Anti-gay conservatives continue to be outraged that two same-sex weddings took place at West Point this weekend, including one in the academy’s Cadet Chapel. Many though, are now making a false claim that the marriages somehow are a violation of federal law. Along with an image of a crying soldier, Tony Perkins argued in the Family Research Council’s Washington Update Monday that the weddings were inconsistent with the Defense of Marriage Act:
In September of last year, the Pentagon did issue a memo giving military bases the power to decide whether or not to host same-sex “weddings.” Of course, that guidance came from Jeh Johnson, general counsel for the Department of Defense–not Congress. According to Johnson, decisions about military facilities should be made on a “sexual-orientation neutral basis.” And while the “wedding” may have been consistent with Johnson’s memo, the DOD’s general counsel is no substitute for the 427 elected members of Congress who voted to define marriage as the union of a man and woman for the government’s purposes. That means it affects federal employees (which Fulton is) and federal property (where West Point resides). The President may vehemently disagree with the law–but until the Supreme Court overturns it or Congress rejects it, DOMA is still the law of the land.
Elaine Donnelly of the Center for Military Readiness, whose life seems to be dedicated to opposing open service in the military, similarly argued that the marriages violated DOMA:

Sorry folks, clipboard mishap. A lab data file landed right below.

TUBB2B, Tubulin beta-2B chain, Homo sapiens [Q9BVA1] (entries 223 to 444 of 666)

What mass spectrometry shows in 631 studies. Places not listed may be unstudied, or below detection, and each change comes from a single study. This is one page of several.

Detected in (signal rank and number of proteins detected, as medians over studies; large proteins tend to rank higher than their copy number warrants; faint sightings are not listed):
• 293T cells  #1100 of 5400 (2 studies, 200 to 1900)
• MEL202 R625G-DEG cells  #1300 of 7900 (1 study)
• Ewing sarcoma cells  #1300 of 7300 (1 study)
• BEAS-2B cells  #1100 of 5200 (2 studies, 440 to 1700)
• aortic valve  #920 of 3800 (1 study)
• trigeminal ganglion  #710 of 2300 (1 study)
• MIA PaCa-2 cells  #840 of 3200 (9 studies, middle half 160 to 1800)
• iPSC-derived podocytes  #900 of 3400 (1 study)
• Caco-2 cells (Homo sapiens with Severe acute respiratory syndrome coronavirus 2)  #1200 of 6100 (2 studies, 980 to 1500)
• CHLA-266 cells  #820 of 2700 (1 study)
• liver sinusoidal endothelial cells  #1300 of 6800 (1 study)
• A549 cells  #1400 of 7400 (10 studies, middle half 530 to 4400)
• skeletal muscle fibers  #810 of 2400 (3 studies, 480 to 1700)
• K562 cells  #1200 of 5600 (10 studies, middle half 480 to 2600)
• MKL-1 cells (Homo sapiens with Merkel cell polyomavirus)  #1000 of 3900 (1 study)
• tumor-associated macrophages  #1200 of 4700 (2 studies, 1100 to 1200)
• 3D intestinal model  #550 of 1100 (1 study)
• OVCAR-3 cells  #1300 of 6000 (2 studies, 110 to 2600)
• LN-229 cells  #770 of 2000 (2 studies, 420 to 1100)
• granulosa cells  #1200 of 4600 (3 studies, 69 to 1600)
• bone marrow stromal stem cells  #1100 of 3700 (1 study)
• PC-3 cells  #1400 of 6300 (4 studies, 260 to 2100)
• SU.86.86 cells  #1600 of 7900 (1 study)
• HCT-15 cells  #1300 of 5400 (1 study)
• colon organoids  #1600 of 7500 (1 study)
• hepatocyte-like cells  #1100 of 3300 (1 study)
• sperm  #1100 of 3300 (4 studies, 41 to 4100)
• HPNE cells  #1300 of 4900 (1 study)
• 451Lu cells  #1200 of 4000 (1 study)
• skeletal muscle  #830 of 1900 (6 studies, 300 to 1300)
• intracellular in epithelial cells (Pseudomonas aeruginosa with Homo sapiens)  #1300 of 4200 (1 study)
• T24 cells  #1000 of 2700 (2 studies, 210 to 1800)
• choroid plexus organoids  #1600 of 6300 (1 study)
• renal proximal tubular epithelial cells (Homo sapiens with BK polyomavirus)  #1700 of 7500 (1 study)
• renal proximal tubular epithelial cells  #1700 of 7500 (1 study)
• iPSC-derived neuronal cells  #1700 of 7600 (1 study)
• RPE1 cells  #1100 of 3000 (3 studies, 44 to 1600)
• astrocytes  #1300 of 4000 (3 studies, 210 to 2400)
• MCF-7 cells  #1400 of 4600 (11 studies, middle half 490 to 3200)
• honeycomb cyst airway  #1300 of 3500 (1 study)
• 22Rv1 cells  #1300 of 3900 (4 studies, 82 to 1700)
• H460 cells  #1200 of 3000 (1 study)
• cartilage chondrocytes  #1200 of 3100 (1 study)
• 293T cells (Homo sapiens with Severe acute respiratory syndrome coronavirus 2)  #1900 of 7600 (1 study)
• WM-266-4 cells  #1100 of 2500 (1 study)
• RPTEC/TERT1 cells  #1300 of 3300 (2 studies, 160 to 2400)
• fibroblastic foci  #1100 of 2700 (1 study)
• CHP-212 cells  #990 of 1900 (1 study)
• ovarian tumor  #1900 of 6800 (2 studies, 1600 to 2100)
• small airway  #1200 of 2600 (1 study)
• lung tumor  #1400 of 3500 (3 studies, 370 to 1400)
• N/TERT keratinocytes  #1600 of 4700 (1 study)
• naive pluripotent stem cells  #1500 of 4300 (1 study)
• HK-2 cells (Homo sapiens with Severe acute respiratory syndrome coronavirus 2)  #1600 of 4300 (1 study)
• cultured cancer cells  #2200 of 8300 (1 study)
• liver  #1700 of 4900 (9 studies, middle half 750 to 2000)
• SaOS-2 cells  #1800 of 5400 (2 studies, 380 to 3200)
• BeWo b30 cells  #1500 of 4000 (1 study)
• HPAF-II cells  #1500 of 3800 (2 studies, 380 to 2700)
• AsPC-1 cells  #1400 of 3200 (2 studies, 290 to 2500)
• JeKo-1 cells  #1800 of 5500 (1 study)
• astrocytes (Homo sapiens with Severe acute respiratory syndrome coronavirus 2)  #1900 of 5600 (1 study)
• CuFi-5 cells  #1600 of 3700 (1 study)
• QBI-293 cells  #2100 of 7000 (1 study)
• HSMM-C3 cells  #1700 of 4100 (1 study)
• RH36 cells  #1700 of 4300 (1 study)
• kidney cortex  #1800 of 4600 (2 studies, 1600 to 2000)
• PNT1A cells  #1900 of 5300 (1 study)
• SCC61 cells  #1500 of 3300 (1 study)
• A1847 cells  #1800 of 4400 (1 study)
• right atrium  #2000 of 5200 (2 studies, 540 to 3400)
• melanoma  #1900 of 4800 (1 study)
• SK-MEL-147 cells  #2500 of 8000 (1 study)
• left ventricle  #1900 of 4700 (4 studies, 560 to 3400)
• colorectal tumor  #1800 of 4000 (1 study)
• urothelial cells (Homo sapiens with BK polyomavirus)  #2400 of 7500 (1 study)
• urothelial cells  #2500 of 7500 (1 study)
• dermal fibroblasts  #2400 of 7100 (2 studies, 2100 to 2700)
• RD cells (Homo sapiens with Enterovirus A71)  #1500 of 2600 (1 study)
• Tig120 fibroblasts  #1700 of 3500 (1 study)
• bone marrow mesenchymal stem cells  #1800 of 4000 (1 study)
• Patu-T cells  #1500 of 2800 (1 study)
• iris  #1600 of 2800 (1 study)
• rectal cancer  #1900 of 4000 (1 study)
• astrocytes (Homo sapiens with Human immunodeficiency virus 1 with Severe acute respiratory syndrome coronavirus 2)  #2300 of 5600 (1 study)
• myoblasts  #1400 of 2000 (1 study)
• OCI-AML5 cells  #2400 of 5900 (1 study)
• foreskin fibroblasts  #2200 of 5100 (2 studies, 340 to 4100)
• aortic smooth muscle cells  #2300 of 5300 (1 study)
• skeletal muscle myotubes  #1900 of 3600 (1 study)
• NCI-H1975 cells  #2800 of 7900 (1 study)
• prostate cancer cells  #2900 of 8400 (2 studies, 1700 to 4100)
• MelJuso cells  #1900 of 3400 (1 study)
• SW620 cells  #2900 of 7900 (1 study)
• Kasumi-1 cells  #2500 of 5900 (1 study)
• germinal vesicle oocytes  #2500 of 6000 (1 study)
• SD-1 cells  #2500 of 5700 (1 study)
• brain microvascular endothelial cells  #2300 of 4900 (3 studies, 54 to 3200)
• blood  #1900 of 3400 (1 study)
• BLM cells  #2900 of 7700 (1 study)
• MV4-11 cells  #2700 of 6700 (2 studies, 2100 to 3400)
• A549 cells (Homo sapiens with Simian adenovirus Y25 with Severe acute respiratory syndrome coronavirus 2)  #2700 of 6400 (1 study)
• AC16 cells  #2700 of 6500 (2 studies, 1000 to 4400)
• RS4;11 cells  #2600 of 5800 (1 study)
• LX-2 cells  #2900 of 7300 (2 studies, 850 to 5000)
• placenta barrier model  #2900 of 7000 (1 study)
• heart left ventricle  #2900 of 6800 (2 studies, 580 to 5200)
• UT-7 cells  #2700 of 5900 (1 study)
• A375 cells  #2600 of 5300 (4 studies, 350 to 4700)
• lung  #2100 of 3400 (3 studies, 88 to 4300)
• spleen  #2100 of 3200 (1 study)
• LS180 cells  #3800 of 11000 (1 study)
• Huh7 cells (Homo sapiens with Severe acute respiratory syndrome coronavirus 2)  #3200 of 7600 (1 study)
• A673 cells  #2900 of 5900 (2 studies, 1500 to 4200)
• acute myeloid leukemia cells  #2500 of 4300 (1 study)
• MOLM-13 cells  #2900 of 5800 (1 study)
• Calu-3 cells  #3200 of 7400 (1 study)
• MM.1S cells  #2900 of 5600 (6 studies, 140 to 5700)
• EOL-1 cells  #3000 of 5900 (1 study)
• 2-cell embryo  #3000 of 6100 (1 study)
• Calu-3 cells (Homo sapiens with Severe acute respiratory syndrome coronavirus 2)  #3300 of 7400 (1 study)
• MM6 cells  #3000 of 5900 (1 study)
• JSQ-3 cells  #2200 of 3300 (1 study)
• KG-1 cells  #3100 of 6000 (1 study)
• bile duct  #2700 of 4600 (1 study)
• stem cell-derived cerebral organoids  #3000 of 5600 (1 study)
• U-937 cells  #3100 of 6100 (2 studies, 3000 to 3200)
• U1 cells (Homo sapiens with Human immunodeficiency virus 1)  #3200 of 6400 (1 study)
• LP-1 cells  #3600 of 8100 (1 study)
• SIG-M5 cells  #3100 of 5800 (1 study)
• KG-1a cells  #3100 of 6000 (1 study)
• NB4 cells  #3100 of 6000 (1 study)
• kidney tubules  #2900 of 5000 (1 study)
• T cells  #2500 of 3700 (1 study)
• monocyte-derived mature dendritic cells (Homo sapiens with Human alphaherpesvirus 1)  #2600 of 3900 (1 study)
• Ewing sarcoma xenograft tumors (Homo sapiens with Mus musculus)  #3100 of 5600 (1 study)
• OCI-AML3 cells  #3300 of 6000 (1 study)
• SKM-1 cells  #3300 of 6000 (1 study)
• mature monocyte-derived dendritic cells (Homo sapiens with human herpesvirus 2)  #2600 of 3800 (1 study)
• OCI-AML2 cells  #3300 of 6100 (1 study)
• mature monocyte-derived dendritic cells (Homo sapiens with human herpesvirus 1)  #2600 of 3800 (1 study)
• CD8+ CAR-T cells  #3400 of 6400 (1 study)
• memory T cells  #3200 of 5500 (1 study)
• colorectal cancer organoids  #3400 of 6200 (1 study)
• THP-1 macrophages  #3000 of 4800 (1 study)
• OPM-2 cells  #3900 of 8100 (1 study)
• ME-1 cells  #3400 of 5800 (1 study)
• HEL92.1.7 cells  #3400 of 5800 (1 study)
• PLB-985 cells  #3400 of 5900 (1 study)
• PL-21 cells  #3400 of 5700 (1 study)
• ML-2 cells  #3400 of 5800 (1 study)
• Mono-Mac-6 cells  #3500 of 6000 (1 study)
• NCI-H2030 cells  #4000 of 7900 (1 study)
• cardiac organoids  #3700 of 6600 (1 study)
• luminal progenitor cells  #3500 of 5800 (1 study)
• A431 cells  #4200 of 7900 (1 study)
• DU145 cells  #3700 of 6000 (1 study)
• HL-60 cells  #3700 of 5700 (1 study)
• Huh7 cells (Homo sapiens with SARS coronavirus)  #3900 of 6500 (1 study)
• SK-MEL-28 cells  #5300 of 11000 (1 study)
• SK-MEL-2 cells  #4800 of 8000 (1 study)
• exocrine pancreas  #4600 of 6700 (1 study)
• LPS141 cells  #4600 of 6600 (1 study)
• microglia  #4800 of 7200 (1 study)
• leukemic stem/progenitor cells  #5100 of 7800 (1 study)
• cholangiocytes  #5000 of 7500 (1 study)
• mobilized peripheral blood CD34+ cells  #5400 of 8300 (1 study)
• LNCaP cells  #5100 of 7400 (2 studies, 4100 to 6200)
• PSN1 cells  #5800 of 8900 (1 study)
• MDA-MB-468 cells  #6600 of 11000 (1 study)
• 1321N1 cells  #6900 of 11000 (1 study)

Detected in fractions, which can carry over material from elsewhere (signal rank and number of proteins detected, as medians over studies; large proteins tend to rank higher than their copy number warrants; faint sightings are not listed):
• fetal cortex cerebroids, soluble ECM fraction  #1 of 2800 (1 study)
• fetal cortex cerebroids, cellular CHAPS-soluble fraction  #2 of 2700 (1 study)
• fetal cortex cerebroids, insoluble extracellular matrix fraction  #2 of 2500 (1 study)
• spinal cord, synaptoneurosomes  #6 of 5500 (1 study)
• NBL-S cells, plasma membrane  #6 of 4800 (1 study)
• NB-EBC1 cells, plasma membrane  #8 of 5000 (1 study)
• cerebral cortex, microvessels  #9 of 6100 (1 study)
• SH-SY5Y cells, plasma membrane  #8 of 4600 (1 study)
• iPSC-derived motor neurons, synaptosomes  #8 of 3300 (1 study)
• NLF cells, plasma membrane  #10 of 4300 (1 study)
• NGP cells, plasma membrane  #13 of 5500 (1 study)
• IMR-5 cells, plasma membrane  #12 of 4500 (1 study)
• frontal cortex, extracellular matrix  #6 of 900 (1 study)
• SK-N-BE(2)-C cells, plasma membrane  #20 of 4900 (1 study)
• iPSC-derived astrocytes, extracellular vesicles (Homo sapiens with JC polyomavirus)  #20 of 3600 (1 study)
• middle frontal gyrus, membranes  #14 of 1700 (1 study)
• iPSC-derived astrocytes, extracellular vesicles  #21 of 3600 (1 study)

DONNELLY: Even though Congress made it very clear and it’s in the legislation that they intended the Defense of Marriage Act to be respected and honored on military bases, several times now the administration has allowed various branches of the service to disregard that. This is the most blatant example.
The American Family Association’s Bryan Fischer was more direct with this tweet:
Military breaks the law, allows homosexual “wedding” at West Point. So much for honoring their oath.
All of these interpretations distort was DOMA actually says. The law has two components. The first (Section 2) says that no state shall have to recognize a same-sex marriage performed elsewhere. The second (Section 3) simply states that for any federal regulation or Act of Congress, “the word ‘marriage’ means only a legal union between one man and one woman as husband and wife.” It is an incredible stretch to interpret this language such that a same-sex wedding is somehow illegal merely because the resulting union is not recognized by the federal government. Plenty of activities are legal that are not accounted for in written law, many of which can also take place on government property. There’s no question that DOMA applies to these couples’ marriages, but it’s a very different question to try to apply it to their weddings.
What Perkins, Donnelly, Fischer, Robertson, and others really want is for the military academies to blatantly discriminate against gays and lesbians. If any graduate of the Academy is welcome to hold a wedding in the Cadet Chapel, then Brenda Sue Fulton should not be have been exempted merely because of who she was marrying.